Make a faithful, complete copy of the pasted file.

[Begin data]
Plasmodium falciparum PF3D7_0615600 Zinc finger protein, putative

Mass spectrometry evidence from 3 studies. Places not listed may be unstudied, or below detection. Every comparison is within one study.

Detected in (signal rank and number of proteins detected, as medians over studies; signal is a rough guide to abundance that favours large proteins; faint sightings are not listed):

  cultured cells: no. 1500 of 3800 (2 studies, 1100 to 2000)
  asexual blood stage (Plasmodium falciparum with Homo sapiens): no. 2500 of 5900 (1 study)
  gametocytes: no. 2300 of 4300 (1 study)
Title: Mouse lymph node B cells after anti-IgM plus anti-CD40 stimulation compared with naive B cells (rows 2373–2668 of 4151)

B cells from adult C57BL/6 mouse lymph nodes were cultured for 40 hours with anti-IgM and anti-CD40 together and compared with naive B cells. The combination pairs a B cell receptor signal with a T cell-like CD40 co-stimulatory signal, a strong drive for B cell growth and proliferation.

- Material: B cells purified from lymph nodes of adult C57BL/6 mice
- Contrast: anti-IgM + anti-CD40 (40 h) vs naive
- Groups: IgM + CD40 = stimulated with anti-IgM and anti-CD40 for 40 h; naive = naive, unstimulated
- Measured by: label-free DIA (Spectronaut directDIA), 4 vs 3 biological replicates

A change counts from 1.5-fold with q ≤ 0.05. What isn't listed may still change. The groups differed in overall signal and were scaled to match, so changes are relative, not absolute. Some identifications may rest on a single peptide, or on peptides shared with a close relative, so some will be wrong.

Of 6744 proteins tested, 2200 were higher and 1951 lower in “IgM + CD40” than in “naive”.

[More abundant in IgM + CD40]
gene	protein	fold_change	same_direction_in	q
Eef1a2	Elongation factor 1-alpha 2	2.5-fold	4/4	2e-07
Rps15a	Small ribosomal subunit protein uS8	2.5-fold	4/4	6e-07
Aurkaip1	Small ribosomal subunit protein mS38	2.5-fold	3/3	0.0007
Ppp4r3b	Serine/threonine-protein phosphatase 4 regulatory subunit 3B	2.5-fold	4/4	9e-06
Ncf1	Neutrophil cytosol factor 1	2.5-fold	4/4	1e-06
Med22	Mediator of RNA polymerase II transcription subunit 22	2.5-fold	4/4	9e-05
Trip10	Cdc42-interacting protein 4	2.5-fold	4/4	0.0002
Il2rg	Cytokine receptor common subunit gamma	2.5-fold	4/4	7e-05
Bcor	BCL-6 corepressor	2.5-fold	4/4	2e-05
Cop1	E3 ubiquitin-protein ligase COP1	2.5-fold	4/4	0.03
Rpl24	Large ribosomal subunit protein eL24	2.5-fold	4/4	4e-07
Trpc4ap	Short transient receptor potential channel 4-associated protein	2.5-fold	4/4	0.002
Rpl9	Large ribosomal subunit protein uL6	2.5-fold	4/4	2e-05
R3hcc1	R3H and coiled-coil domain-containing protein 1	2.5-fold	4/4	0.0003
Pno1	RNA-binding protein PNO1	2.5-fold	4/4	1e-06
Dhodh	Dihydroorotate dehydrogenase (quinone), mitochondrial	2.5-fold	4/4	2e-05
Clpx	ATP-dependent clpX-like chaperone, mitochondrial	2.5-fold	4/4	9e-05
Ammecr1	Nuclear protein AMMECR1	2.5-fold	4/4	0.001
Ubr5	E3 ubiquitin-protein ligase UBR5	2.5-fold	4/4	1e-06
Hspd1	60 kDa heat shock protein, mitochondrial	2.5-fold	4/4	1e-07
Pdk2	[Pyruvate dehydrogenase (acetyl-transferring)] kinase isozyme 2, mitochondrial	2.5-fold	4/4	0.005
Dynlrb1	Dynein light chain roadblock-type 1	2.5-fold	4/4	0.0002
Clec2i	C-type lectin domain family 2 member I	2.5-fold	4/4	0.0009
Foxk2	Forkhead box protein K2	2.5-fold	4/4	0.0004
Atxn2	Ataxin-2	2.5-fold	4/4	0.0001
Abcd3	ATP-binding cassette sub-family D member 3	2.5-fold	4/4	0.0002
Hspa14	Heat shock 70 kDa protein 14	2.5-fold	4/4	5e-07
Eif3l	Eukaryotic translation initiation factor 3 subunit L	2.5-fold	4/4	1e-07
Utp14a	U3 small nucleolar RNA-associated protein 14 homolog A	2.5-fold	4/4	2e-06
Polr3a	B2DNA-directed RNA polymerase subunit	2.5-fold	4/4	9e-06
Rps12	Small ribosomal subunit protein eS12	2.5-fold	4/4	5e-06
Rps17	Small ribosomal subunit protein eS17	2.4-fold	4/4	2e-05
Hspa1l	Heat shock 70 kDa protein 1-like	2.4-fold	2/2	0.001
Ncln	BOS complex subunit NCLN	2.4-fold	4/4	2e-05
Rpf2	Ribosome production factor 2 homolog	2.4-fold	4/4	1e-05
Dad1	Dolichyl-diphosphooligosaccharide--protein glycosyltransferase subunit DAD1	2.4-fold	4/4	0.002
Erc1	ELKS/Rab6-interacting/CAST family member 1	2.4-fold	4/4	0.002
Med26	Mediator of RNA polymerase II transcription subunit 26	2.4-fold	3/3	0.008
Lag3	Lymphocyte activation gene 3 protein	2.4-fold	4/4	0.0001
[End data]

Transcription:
Plasmodium falciparum PF3D7_0615600 Zinc finger protein, putative

Mass spectrometry evidence from 3 studies. Places not listed may be unstudied, or below detection. Every comparison is within one study.

Detected in (signal rank and number of proteins detected, as medians over studies; signal is a rough guide to abundance that favours large proteins; faint sightings are not listed):

  cultured cells: no. 1500 of 3800 (2 studies, 1100 to 2000)
  asexual blood stage (Plasmodium falciparum with Homo sapiens): no. 2500 of 5900 (1 study)
  gametocytes: no. 2300 of 4300 (1 study)
Title: Mouse lymph node B cells after anti-IgM plus anti-CD40 stimulation compared with naive B cells (rows 2373–2668 of 4151)

B cells from adult C57BL/6 mouse lymph nodes were cultured for 40 hours with anti-IgM and anti-CD40 together and compared with naive B cells. The combination pairs a B cell receptor signal with a T cell-like CD40 co-stimulatory signal, a strong drive for B cell growth and proliferation.

- Material: B cells purified from lymph nodes of adult C57BL/6 mice
- Contrast: anti-IgM + anti-CD40 (40 h) vs naive
- Groups: IgM + CD40 = stimulated with anti-IgM and anti-CD40 for 40 h; naive = naive, unstimulated
- Measured by: label-free DIA (Spectronaut directDIA), 4 vs 3 biological replicates

A change counts from 1.5-fold with q ≤ 0.05. What isn't listed may still change. The groups differed in overall signal and were scaled to match, so changes are relative, not absolute. Some identifications may rest on a single peptide, or on peptides shared with a close relative, so some will be wrong.

Of 6744 proteins tested, 2200 were higher and 1951 lower in “IgM + CD40” than in “naive”.

[More abundant in IgM + CD40]
gene	protein	fold_change	same_direction_in	q
Eef1a2	Elongation factor 1-alpha 2	2.5-fold	4/4	2e-07
Rps15a	Small ribosomal subunit protein uS8	2.5-fold	4/4	6e-07
Aurkaip1	Small ribosomal subunit protein mS38	2.5-fold	3/3	0.0007
Ppp4r3b	Serine/threonine-protein phosphatase 4 regulatory subunit 3B	2.5-fold	4/4	9e-06
Ncf1	Neutrophil cytosol factor 1	2.5-fold	4/4	1e-06
Med22	Mediator of RNA polymerase II transcription subunit 22	2.5-fold	4/4	9e-05
Trip10	Cdc42-interacting protein 4	2.5-fold	4/4	0.0002
Il2rg	Cytokine receptor common subunit gamma	2.5-fold	4/4	7e-05
Bcor	BCL-6 corepressor	2.5-fold	4/4	2e-05
Cop1	E3 ubiquitin-protein ligase COP1	2.5-fold	4/4	0.03
Rpl24	Large ribosomal subunit protein eL24	2.5-fold	4/4	4e-07
Trpc4ap	Short transient receptor potential channel 4-associated protein	2.5-fold	4/4	0.002
Rpl9	Large ribosomal subunit protein uL6	2.5-fold	4/4	2e-05
R3hcc1	R3H and coiled-coil domain-containing protein 1	2.5-fold	4/4	0.0003
Pno1	RNA-binding protein PNO1	2.5-fold	4/4	1e-06
Dhodh	Dihydroorotate dehydrogenase (quinone), mitochondrial	2.5-fold	4/4	2e-05
Clpx	ATP-dependent clpX-like chaperone, mitochondrial	2.5-fold	4/4	9e-05
Ammecr1	Nuclear protein AMMECR1	2.5-fold	4/4	0.001
Ubr5	E3 ubiquitin-protein ligase UBR5	2.5-fold	4/4	1e-06
Hspd1	60 kDa heat shock protein, mitochondrial	2.5-fold	4/4	1e-07
Pdk2	[Pyruvate dehydrogenase (acetyl-transferring)] kinase isozyme 2, mitochondrial	2.5-fold	4/4	0.005
Dynlrb1	Dynein light chain roadblock-type 1	2.5-fold	4/4	0.0002
Clec2i	C-type lectin domain family 2 member I	2.5-fold	4/4	0.0009
Foxk2	Forkhead box protein K2	2.5-fold	4/4	0.0004
Atxn2	Ataxin-2	2.5-fold	4/4	0.0001
Abcd3	ATP-binding cassette sub-family D member 3	2.5-fold	4/4	0.0002
Hspa14	Heat shock 70 kDa protein 14	2.5-fold	4/4	5e-07
Eif3l	Eukaryotic translation initiation factor 3 subunit L	2.5-fold	4/4	1e-07
Utp14a	U3 small nucleolar RNA-associated protein 14 homolog A	2.5-fold	4/4	2e-06
Polr3a	B2DNA-directed RNA polymerase subunit	2.5-fold	4/4	9e-06
Rps12	Small ribosomal subunit protein eS12	2.5-fold	4/4	5e-06
Rps17	Small ribosomal subunit protein eS17	2.4-fold	4/4	2e-05
Hspa1l	Heat shock 70 kDa protein 1-like	2.4-fold	2/2	0.001
Ncln	BOS complex subunit NCLN	2.4-fold	4/4	2e-05
Rpf2	Ribosome production factor 2 homolog	2.4-fold	4/4	1e-05
Dad1	Dolichyl-diphosphooligosaccharide--protein glycosyltransferase subunit DAD1	2.4-fold	4/4	0.002
Erc1	ELKS/Rab6-interacting/CAST family member 1	2.4-fold	4/4	0.002
Med26	Mediator of RNA polymerase II transcription subunit 26	2.4-fold	3/3	0.008
Lag3	Lymphocyte activation gene 3 protein	2.4-fold	4/4	0.0001